We all deserved to die. Every person born on this planet is a sinner, under the righteous wrath of God. We have sinned against the Holy God and the punishment for disobeying is justly death. Christians cannot walk around saying that someone “deserves to die” as though we don’t. Just because we’ve never killed a person or blown up a building does not mean that we were not spiritually separated from God, that we were not sinners. Everyone deserves to die. Not just the people you or I think are “bad” or “worse”.

So now that that’s cleared up, let’s go back to the violence issue.

Last Saturday my teen-aged brother and I watched Captain America 2 for the first time. I had hesitated to watch it because the review I’d read said there was more violence in this movie than in several other Marvel movies. I’ll be honest with you, I’m squeamish. I hate looking at blood or hearing things crack or seeing a broken bone. That’s not a bad thing. But I love the courage, bravery, and honesty of Captain America, so I decided I’d watch it.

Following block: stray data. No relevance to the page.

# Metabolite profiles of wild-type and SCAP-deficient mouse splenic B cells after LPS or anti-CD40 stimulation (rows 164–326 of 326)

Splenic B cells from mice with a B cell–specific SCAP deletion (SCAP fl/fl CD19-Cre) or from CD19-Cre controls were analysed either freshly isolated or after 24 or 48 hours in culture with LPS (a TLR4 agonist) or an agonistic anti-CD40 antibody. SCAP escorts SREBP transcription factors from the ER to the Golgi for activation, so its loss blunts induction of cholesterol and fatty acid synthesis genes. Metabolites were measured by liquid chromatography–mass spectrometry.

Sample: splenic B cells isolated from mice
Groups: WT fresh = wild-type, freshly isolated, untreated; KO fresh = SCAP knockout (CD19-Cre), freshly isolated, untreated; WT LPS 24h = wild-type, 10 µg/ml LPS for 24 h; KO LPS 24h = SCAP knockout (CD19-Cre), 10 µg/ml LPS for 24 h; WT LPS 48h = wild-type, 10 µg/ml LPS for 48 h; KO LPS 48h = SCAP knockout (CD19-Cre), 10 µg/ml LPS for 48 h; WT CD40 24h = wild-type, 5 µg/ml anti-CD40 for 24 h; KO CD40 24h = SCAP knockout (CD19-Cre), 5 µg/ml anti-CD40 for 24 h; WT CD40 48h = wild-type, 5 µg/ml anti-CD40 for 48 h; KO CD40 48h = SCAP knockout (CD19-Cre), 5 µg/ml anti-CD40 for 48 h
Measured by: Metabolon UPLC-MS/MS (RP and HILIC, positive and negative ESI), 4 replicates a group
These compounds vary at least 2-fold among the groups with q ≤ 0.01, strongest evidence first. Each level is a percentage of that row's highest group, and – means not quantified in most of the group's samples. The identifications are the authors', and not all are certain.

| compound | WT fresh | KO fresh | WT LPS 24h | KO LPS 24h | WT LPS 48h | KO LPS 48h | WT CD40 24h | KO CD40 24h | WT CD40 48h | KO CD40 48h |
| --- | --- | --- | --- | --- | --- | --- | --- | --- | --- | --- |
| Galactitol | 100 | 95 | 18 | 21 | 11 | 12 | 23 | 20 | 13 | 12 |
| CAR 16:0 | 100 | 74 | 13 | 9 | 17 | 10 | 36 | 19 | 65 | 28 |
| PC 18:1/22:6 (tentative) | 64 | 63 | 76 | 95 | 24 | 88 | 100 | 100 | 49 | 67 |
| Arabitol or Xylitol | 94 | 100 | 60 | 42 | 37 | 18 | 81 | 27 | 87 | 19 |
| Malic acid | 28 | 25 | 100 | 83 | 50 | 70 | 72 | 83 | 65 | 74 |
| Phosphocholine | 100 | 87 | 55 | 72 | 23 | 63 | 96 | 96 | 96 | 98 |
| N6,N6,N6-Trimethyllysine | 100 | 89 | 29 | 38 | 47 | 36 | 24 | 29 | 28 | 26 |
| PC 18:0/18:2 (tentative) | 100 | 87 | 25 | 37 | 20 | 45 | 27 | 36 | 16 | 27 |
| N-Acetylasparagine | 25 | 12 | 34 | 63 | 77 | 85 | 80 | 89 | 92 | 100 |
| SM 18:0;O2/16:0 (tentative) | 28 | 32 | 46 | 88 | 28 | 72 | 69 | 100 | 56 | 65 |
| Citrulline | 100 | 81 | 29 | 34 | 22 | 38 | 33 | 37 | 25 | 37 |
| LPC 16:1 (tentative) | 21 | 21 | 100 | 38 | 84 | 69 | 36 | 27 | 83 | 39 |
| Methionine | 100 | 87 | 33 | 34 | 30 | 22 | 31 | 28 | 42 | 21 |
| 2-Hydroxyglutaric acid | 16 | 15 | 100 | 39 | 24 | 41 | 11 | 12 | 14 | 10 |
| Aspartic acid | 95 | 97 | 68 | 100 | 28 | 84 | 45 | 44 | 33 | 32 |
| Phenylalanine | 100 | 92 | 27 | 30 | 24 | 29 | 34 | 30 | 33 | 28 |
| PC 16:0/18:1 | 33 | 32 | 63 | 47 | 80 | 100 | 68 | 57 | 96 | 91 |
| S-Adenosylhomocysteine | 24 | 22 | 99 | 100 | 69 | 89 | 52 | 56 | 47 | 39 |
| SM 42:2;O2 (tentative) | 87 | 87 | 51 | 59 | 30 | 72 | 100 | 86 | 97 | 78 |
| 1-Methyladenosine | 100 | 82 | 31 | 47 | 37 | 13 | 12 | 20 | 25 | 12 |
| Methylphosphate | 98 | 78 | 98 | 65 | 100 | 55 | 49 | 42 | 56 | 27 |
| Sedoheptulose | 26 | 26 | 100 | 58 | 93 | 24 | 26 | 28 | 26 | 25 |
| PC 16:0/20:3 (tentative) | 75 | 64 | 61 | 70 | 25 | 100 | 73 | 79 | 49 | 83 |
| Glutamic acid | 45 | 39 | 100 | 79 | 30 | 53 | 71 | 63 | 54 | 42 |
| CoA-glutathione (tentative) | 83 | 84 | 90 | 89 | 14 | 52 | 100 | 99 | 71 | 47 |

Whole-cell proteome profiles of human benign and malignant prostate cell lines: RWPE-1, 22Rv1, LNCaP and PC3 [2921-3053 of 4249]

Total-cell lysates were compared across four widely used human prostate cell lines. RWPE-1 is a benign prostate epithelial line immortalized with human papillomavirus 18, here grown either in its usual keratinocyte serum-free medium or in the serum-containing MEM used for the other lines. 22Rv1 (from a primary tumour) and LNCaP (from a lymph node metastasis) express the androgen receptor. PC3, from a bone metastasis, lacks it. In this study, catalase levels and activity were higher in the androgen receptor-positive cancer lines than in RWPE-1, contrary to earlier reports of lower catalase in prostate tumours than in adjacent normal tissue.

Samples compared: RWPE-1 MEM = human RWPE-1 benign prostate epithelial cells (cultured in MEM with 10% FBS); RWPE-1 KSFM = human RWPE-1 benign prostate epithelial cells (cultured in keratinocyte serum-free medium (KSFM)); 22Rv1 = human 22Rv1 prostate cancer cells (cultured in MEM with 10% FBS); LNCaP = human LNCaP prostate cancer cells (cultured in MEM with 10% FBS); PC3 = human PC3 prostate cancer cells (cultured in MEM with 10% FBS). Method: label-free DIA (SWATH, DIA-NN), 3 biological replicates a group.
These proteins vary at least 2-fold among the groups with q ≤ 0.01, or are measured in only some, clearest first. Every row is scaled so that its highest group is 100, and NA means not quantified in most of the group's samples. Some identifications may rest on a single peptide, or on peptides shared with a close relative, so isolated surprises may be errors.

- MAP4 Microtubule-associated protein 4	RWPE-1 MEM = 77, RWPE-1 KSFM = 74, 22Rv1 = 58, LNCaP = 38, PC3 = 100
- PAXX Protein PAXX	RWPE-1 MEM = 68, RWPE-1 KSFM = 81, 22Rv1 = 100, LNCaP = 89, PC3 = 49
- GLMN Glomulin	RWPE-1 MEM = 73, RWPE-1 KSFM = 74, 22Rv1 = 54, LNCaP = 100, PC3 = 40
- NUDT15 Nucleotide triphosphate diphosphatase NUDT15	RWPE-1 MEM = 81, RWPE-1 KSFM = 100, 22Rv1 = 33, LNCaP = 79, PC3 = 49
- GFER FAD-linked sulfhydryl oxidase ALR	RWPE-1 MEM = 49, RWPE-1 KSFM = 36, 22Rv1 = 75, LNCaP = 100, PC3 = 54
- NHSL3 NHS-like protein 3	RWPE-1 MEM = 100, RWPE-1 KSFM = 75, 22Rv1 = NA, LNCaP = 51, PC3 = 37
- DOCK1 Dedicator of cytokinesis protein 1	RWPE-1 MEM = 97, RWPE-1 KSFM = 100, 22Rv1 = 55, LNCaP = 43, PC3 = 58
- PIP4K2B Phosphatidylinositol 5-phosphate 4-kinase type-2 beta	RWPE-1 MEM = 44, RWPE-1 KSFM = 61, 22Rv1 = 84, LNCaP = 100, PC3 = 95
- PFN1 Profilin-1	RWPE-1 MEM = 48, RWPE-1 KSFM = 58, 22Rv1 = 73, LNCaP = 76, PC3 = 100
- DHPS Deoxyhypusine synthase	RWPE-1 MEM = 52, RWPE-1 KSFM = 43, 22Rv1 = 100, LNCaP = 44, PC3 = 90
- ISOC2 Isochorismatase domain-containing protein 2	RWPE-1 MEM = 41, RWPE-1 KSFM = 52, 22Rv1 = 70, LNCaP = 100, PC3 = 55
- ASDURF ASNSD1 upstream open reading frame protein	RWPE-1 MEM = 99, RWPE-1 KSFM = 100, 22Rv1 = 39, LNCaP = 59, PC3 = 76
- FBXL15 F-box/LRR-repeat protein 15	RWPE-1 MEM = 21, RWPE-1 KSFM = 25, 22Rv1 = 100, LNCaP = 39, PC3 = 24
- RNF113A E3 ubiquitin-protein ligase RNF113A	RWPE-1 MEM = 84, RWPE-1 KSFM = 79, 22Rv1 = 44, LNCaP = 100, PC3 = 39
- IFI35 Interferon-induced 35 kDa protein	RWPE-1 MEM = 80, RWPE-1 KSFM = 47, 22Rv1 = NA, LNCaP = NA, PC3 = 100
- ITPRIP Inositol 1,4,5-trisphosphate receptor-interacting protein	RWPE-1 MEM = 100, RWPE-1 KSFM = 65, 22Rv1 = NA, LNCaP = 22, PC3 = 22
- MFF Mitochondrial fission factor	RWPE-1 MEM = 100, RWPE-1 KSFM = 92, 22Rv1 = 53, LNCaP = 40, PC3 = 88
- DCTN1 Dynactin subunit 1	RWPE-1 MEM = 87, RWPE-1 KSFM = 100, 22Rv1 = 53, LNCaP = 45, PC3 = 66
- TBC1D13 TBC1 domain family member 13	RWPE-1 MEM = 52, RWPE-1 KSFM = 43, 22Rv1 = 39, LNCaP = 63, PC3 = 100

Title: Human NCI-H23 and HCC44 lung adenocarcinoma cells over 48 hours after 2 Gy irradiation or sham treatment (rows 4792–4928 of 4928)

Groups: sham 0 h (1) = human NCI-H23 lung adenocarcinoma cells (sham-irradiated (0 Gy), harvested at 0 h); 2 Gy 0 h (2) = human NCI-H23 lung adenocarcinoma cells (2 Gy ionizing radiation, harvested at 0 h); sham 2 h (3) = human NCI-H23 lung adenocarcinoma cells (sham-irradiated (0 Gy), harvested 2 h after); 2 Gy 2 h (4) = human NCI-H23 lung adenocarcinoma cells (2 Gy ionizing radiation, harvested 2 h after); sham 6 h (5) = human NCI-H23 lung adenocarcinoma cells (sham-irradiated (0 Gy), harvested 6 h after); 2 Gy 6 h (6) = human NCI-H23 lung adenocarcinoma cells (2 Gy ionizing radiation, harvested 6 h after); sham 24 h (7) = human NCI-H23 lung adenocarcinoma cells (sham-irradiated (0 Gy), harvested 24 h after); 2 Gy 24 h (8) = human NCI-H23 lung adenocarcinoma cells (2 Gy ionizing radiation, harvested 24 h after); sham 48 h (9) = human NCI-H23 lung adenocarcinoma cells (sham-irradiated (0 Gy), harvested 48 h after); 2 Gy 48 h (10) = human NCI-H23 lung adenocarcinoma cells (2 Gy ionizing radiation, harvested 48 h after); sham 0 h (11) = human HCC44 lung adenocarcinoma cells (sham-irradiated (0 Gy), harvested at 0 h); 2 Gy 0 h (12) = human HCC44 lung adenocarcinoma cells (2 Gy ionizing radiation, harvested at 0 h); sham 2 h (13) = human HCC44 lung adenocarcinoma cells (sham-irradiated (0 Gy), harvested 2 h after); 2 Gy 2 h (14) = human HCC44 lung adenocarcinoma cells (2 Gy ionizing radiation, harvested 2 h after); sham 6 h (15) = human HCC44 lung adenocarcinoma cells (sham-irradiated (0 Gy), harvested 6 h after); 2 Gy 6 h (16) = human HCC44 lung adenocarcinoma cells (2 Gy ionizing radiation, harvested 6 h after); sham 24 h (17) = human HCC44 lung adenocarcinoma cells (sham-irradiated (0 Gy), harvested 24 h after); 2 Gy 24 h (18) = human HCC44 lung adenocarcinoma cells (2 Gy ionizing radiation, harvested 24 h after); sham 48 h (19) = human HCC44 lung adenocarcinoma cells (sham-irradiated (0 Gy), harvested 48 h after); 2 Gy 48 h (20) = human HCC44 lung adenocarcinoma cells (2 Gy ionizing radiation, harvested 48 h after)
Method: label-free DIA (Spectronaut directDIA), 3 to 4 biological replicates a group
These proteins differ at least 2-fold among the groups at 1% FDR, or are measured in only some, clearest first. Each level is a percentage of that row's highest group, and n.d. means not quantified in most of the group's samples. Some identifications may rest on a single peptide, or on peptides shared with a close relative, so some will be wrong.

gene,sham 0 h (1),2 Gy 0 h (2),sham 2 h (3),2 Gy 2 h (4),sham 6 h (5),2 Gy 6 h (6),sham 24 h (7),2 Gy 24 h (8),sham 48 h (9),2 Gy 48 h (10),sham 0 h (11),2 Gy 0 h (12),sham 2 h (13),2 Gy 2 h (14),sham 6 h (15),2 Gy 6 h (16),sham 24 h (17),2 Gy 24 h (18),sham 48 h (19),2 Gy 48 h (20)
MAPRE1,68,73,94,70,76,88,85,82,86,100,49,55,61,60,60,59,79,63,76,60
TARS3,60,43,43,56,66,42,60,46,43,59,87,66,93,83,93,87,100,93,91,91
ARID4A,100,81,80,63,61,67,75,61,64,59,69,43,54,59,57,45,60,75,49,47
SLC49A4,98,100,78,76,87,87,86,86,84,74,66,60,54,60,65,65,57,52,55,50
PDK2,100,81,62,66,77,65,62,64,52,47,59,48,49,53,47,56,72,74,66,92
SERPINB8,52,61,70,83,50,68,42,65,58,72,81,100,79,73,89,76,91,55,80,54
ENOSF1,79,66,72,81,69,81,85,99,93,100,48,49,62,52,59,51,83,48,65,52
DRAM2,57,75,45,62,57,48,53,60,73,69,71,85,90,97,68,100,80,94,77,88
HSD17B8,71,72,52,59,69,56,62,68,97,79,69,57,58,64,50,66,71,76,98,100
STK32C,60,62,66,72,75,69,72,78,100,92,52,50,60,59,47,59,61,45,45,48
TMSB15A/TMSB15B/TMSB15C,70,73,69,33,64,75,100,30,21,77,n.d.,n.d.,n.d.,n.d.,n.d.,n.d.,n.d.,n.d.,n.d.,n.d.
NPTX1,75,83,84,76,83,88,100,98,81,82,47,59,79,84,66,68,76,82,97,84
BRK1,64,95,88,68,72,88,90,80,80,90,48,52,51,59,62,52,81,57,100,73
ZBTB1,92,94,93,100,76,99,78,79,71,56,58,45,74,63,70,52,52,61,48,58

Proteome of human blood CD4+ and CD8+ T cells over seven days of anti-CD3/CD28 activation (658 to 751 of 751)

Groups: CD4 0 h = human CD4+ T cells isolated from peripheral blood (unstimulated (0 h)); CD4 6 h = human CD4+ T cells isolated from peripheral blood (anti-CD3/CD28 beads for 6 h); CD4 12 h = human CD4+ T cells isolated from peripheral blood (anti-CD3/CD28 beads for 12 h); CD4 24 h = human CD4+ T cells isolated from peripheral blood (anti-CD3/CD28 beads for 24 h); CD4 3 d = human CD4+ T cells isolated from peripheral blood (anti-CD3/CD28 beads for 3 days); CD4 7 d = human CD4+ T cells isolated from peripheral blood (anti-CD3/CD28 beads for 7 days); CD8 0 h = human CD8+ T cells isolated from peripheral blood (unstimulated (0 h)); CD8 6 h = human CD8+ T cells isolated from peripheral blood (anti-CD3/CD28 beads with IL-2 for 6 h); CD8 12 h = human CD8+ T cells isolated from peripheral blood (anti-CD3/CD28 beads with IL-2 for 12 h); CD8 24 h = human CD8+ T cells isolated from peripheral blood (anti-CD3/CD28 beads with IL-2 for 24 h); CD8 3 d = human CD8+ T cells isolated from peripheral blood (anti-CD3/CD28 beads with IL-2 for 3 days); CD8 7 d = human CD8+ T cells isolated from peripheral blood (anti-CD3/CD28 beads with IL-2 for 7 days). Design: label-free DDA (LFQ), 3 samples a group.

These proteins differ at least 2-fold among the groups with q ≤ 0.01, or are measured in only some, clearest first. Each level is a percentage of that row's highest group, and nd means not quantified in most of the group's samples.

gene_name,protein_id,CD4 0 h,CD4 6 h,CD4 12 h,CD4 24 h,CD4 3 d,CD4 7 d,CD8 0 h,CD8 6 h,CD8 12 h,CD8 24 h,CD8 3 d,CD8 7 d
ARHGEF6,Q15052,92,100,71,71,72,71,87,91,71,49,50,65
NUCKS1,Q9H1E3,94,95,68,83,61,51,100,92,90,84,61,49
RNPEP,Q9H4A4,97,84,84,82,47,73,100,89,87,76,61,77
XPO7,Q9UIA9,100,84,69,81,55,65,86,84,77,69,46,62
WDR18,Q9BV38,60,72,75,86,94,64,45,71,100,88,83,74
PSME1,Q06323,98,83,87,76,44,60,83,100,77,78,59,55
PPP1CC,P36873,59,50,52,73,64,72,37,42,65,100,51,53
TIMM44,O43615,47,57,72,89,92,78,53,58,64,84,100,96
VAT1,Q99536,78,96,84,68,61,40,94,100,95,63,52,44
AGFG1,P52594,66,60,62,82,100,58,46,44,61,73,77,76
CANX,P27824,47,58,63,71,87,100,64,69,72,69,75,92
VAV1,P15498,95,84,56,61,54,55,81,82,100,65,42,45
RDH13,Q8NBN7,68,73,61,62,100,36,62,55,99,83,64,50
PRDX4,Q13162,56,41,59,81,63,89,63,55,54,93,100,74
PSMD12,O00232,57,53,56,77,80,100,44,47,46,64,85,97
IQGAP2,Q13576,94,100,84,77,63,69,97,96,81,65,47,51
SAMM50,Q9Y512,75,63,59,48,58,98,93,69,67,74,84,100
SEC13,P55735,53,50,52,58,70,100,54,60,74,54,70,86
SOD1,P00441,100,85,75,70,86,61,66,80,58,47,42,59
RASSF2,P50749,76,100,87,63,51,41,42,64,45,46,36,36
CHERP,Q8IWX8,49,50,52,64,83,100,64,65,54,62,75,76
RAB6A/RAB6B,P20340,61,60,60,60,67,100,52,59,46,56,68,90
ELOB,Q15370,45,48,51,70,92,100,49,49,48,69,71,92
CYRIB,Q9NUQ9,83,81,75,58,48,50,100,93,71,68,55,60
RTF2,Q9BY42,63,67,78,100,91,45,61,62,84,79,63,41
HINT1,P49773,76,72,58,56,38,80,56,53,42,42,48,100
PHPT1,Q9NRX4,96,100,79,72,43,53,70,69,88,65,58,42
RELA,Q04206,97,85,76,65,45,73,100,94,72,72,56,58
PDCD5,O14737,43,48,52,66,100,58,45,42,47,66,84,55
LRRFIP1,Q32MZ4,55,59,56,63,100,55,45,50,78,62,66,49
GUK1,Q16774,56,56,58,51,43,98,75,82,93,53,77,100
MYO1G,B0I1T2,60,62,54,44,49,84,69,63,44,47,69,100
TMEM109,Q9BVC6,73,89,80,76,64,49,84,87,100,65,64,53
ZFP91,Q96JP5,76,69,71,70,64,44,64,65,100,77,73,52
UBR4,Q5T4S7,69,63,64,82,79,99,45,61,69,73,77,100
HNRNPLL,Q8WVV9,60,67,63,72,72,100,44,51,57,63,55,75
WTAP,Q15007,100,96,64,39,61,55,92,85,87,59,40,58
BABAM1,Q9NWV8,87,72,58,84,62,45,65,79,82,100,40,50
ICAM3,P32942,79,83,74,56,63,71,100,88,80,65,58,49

When my parents and a friend later asked me how I liked it, I couldn’t really respond. There was something about the movie that I didn’t like, something that ruined it for me. It took me a while to put my finger on it.

I was bothered not simply by the violence, but by the fact that every time a bad guy was killed or beat up, I felt bad for them.